The Air Force Can Reduce Its Stated Requirements for Strategic Airlift Crews
LCD-79-411: Published: Sep 19, 1979. Publicly Released: Sep 19, 1979.
- Full Report:
Maintaining more crews than necessary to fly the C-5 and C-141 strategic airlift planes is costly and unjustified. The Air Force has determined that it needs four crews for each of these aircraft, but due to efforts to preserve the service life of the C-5 by limiting the flying hours of the fleet, only 3.25 aircrews are presently authorized for each C-5. The Air Force has developed and uses a computer model simulating the operations of the strategic airlift system under wartime conditions to determine crew needs. However, a number of factors the Air Force uses are unrealistic and tend to overstate crew needs.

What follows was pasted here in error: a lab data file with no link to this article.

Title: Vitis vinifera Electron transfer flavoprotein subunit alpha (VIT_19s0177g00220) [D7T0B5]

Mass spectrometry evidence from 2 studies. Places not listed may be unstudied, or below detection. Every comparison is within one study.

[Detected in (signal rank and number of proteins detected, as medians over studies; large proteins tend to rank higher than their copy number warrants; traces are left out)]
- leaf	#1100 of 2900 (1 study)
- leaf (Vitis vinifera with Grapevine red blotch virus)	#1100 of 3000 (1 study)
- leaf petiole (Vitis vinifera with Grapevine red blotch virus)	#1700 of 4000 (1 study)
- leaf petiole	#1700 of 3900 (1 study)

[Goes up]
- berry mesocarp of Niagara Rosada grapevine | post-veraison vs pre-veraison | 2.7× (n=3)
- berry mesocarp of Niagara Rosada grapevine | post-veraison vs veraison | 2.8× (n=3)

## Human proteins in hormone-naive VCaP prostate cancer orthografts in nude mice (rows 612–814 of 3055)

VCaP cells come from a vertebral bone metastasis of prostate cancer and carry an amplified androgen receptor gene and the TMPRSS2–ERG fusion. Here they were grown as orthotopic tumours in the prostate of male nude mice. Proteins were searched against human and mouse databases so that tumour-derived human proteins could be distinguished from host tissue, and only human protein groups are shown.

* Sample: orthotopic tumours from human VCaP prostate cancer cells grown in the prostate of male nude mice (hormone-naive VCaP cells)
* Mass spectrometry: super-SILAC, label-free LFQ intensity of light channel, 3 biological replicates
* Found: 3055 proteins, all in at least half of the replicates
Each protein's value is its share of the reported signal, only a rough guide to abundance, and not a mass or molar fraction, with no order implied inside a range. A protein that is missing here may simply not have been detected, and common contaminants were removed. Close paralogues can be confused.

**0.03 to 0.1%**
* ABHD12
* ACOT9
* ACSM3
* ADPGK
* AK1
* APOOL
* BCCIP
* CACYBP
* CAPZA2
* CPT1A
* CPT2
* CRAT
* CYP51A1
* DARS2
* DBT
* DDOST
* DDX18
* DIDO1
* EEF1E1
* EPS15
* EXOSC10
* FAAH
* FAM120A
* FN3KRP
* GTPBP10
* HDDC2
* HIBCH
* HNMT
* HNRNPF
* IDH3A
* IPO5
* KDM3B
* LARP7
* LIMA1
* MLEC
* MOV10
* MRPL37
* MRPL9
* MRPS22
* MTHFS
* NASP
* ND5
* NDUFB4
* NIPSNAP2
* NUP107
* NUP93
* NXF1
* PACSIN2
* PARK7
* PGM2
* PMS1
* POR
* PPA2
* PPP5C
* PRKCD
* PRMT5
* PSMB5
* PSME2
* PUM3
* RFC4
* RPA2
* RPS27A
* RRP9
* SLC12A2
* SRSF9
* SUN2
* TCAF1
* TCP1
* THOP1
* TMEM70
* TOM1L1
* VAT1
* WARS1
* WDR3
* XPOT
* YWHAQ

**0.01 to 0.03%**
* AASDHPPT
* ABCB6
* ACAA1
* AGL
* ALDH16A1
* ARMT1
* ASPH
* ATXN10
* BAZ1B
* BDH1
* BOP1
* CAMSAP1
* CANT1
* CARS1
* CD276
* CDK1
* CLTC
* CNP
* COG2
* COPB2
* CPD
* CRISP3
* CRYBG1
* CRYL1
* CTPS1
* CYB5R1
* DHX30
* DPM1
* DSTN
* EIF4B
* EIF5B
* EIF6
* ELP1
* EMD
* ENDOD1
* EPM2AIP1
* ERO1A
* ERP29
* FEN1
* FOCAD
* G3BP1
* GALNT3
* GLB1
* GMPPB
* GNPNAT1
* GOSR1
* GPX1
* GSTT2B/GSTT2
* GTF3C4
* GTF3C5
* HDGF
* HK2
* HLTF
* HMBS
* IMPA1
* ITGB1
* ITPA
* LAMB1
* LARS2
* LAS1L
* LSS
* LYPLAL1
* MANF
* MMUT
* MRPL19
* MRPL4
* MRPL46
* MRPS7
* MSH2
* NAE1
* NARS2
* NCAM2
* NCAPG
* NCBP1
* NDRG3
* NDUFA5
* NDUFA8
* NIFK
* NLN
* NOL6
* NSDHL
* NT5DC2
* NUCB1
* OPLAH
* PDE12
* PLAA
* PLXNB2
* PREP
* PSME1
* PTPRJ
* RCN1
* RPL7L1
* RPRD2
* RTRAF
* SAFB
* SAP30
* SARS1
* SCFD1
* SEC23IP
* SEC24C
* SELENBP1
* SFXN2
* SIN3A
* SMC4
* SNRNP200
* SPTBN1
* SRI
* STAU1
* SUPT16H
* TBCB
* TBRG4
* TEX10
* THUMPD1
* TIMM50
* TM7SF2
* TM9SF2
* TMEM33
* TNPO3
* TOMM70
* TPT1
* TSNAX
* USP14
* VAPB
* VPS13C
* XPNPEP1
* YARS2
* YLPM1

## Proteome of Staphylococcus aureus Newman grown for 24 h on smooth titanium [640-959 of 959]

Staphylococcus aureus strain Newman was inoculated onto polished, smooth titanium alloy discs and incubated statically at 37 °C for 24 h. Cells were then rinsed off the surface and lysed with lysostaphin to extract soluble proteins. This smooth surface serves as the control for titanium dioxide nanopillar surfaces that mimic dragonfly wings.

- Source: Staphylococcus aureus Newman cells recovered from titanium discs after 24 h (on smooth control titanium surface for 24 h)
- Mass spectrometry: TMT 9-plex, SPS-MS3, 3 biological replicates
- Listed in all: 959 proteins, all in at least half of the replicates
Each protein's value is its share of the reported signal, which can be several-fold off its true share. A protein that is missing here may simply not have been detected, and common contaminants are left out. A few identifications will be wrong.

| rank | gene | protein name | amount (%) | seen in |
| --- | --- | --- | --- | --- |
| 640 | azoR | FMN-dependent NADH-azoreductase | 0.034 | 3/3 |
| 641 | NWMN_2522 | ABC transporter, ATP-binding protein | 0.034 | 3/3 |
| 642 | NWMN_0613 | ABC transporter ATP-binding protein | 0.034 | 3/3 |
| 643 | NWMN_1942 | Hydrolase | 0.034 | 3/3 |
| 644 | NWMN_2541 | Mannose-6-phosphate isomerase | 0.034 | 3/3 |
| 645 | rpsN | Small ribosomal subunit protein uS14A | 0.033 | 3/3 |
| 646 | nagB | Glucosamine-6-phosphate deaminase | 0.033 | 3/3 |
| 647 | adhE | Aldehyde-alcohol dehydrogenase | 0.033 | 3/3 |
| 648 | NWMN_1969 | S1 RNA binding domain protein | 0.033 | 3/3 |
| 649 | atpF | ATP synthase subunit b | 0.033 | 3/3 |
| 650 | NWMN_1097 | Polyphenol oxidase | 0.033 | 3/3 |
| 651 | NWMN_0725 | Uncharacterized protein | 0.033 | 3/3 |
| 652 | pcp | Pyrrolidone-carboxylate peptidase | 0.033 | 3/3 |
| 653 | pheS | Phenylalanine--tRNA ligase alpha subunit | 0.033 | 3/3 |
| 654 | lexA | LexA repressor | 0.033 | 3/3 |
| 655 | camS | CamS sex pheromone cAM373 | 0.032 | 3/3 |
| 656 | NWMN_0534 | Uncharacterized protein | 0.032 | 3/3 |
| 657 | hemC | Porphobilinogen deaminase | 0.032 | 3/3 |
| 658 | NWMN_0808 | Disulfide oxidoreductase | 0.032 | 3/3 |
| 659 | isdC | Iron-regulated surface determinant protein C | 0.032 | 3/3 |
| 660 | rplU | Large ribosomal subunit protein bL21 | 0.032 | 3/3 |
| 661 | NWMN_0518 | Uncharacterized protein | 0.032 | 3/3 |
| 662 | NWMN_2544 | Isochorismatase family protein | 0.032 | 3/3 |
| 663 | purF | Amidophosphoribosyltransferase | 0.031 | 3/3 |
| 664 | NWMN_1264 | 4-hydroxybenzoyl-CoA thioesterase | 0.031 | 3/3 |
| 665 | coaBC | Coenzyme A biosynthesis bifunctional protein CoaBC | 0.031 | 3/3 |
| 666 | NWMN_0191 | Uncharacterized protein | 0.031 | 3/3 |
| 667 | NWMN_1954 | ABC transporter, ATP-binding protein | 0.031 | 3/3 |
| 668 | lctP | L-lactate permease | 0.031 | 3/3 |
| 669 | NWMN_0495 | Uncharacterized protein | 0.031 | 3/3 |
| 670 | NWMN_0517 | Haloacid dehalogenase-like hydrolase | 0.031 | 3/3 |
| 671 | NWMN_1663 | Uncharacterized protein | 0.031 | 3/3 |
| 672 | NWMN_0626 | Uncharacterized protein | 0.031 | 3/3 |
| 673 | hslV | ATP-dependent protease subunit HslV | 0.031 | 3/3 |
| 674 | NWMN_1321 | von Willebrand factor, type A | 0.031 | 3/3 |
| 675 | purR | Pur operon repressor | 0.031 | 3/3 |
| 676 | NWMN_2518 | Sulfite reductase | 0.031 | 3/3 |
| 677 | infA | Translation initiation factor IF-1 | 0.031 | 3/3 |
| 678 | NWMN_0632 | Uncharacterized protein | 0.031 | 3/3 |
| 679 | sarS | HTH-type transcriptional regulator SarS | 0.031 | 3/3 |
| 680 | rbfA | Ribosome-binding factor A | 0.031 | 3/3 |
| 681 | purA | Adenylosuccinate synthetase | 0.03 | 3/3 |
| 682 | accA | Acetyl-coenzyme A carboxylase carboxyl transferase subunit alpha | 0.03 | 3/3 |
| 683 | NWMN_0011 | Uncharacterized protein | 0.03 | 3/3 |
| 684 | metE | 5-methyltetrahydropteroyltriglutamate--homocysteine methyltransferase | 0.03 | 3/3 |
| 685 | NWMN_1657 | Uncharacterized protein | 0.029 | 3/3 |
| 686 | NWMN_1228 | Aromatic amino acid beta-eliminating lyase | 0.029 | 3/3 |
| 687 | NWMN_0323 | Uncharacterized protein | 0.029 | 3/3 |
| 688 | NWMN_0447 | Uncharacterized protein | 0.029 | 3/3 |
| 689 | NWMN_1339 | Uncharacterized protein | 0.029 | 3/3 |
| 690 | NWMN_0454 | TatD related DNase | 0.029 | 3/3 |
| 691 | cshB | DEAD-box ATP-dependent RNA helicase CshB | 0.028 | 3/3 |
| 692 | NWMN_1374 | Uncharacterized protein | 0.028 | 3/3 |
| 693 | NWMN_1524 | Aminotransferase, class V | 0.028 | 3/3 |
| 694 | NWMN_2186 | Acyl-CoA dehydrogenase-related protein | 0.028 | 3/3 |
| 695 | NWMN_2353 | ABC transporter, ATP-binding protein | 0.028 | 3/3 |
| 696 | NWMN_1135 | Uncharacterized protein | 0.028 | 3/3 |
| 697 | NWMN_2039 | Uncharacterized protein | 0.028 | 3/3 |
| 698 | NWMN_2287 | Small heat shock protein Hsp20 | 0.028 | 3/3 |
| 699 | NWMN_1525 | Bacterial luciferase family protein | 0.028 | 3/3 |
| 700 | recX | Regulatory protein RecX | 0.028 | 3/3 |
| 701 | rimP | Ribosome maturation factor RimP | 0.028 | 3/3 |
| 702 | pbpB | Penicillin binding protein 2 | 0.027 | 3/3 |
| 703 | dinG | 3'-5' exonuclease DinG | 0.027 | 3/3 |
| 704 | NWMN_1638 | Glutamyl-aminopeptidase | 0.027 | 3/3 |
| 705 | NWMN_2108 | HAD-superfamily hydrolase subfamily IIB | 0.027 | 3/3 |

GAO analyzed model simulations made by the Air Force and noted that during the first 45 days of an emergency, the period of highest demand, the utilization rate attained with a crew ratio of 3 to 1, with no flying hour limits imposed, was comparable to the rate attained with a 4 to 1 crew ratio with flying hour limits imposed. Where no flying hour limits were imposed, certain aircrews exceeded the 125 hours within 30 days limit. This indicated that a reduced crew ratio warrants serious consideration. A reduction of the aircrew ratio on from the currently authorized 3.25:1 to 3:1 for the C-5, and from 4:1 to 3:1 for the C-141, would lower the Air Force's annual funding requirement by as much as $105 million for the strategic airlift operational fleet if only active duty personnel were reduced. The Air Force omitted the effects of aircraft attrition in estimating required crews. At least three extra crews become available when each plane is lost. The Air Force indicates the extent of fatigue varies among aircrew positions; does not consider ground times at home stations to perform aircraft maintenance in its latest model simulations; assumes that all required crewmembers are fully qualified, onboard, and available for flying duties; and assumes, in its computer model, that crews must perform staff duties as well as flying airlift missions.